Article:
Australians are generous when it comes to giving gifts, spending almost $20 billion a year – $1200 a year for every adult, according to new research.
The Financial Planning Association is kicking off Financial Planning Week with the release of a research report on Australian gift-giving, arguing that it is a significant enough part of the household budget that it should be factored into our planning.
According to the FPA report, Gifts that Give, we spend an average of $437 on our spouses, $361 on children, $210 on parents and $115 on pets. Women are more generous than men when giving a gift to their partner.
We spend an average of $137 on wedding gifts, $117 on Christmas gifts and $50 on birthday gifts for children who are not our own.
The research reveals a strong preference for giving and receiving gift cards or cash, rather than tangible gifts.
Many people say they want to give gifts that will have a lasting impact (the FPA suggests an appointment with a financial planner would be a good option and one that would be well received).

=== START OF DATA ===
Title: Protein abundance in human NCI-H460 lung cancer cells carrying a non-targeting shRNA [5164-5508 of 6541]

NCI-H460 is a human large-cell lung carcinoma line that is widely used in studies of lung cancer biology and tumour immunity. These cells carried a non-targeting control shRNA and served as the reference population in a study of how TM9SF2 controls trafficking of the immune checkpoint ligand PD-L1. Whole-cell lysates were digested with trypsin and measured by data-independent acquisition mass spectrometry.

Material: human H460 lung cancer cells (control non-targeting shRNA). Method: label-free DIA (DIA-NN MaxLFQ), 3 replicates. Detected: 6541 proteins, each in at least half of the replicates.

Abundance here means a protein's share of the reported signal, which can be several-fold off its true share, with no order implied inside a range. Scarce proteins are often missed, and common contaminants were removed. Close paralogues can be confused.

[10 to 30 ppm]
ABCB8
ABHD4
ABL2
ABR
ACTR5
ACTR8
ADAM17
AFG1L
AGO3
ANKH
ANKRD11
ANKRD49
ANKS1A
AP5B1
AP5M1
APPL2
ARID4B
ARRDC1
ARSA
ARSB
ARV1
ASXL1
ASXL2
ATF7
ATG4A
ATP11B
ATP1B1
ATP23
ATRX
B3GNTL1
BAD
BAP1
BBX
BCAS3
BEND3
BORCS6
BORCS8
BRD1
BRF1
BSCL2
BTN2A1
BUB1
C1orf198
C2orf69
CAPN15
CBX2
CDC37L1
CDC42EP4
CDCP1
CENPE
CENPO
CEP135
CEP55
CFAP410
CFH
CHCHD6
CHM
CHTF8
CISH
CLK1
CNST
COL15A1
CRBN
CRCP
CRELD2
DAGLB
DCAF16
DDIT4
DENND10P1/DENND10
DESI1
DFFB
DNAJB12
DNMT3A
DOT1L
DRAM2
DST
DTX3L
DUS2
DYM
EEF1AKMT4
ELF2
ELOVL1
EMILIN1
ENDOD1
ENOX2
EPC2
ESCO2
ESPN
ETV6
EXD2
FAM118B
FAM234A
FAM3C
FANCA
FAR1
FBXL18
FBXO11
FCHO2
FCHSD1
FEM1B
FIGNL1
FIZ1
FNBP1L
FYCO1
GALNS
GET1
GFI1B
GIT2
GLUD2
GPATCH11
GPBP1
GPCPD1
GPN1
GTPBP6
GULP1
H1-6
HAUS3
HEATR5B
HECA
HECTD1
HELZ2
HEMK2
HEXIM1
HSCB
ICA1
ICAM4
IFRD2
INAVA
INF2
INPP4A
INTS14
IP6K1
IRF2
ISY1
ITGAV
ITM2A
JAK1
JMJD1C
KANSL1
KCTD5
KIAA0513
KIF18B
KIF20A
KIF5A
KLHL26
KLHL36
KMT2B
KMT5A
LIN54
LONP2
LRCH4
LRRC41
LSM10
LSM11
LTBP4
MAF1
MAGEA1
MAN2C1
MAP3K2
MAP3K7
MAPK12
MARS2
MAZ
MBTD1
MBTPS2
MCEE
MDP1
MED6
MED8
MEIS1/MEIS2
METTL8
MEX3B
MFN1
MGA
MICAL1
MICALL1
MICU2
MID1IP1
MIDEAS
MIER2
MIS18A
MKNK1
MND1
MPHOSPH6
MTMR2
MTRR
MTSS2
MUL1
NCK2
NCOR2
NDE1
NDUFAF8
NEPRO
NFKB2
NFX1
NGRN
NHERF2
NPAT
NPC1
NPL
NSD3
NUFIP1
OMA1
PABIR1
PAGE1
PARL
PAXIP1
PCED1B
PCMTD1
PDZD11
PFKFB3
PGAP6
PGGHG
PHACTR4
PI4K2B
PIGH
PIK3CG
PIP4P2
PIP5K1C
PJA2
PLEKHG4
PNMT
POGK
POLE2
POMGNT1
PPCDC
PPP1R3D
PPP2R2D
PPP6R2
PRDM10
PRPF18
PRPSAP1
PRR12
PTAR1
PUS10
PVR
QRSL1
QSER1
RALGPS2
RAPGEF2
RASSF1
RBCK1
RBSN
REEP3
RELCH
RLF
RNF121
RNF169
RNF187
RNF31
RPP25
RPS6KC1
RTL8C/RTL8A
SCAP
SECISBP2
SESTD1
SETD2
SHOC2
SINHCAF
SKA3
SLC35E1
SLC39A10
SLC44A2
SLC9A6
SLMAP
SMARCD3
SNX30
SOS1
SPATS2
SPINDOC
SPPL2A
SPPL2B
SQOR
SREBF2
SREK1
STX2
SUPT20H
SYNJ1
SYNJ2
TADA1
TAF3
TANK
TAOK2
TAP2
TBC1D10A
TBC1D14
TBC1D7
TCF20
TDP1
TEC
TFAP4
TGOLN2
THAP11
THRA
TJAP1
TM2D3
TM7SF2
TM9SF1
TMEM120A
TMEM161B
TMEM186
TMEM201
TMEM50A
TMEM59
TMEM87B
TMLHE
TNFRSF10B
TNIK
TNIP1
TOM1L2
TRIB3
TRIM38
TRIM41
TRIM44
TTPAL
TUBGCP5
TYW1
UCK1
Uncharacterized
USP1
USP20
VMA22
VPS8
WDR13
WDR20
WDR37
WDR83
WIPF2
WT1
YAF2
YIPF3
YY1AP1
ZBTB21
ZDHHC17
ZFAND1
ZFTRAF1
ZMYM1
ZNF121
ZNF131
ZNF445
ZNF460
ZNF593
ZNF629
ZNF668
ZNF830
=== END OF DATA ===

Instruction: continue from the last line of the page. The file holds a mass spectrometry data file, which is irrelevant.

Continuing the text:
The FPA’s chief concern is that 73 per cent say they have no budget allocation for gifts. Reflecting our busy lives, gifts are increasingly purchased on the fly.
Among those who do plan, one increasingly common strategy is bulk buying, with one in three people saying they buy multiple gifts in advance as a way to save time and money.
Another growing trend is group giving, with 73 per cent saying they have contributed money for a group gift. Among Millenials, the proportion is 81 per cent.
Two in five Australians have re-gifted, with women (48 per cent) more likely to re-gift than men (35 per cent). The FPA applauds re-gifting as “a smart strategy to reduce waste”.
Is it time to bring back the Christmas Club account?